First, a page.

Compare any two graphics cards:
GeForce 8400 GS 512MB vs GeForce GT 210
IntroThe GeForce 8400 GS 512MB has a clock speed of 650 MHz and a DDR2 memory frequency of 400 MHz. It also makes use of a 64-bit memory bus, and uses a 80 nm design. It features 16 SPUs, 8 TAUs, and 4 Raster Operation Units.
Compare those specs to the GeForce GT 210, which features a clock frequency of 589 MHz and a DDR3 memory frequency of 800 MHz. It also uses a 64-bit bus, and makes use of a 40 nm design. It is comprised of 16 SPUs, 8 TAUs, and 4 ROPs.
(No game benchmarks for this combination yet.)
Power Usage and Theoretical Benchmarks
Power Consumption (Max TDP)
Theoretically, the GeForce GT 210 should be a lot faster than the GeForce 8400 GS 512MB in general. (explain)
Texel RateThe GeForce 8400 GS 512MB is a bit (more or less 10%) faster with regards to AF than the GeForce GT 210. (explain)
Pixel RateThe GeForce 8400 GS 512MB is just a bit (approximately 10%) faster with regards to FSAA than the GeForce GT 210, and also should be capable of handling higher resolutions without slowing down too much. (explain)
Please note that the above 'benchmarks' are all just theoretical - the results were calculated based on the card's specifications, and real-world performance may (and probably will) vary at least a bit.
Please note that the price comparisons are based on search keywords - sometimes it might show cards with very similar names that are not exactly the same as the one chosen in the comparison. We do try to filter out the wrong results as best we can, though.
Memory Bandwidth: Bandwidth is the max amount of data (measured in megabytes per second) that can be transported past the external memory interface in one second. It is calculated by multiplying the bus width by its memory clock speed. If the card has DDR type memory, it should be multiplied by 2 again. If DDR5, multiply by 4 instead. The better the card's memory bandwidth, the faster the card will be in general. It especially helps with anti-aliasing, HDR and high resolutions.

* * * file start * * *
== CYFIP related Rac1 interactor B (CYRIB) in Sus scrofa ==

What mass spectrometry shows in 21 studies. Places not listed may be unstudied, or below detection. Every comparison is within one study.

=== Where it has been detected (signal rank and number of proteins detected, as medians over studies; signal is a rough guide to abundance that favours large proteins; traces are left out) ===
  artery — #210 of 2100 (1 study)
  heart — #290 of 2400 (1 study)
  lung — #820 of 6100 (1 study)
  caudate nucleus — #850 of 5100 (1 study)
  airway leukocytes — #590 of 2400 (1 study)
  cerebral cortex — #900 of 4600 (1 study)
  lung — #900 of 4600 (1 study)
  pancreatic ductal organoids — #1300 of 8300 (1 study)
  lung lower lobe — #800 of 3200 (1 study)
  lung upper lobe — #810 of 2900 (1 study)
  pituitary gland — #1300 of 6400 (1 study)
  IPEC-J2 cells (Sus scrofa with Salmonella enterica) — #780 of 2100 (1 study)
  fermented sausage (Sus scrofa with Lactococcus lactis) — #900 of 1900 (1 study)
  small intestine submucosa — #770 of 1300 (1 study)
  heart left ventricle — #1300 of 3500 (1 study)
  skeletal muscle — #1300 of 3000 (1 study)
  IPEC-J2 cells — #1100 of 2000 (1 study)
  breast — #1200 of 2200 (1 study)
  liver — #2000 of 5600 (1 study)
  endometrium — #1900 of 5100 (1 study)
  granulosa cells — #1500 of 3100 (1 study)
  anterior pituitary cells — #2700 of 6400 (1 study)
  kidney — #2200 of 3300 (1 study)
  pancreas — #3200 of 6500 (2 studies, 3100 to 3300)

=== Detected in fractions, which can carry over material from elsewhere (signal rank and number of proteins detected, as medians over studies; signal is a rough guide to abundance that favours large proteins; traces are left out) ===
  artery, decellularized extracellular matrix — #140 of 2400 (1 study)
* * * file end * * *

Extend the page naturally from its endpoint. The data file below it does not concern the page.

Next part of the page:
Texel Rate: Texel rate is the maximum number of texture map elements (texels) that can be applied in one second. This number is worked out by multiplying the total texture units by the core speed of the chip. The better this number, the better the card will be at handling texture filtering (anisotropic filtering - AF). It is measured in millions of texels applied in a second.
Pixel Rate: Pixel rate is the maximum amount of pixels the graphics card could possibly record to the local memory in one second - measured in millions of pixels per second. The number is calculated by multiplying the amount of colour ROPs by the the card's clock speed. ROPs (Raster Operations Pipelines - also sometimes called Render Output Units) are responsible for filling the screen with pixels (the image). The actual pixel rate also depends on lots of other factors, especially the memory bandwidth of the card - the lower the memory bandwidth is, the lower the potential to reach the max fill rate.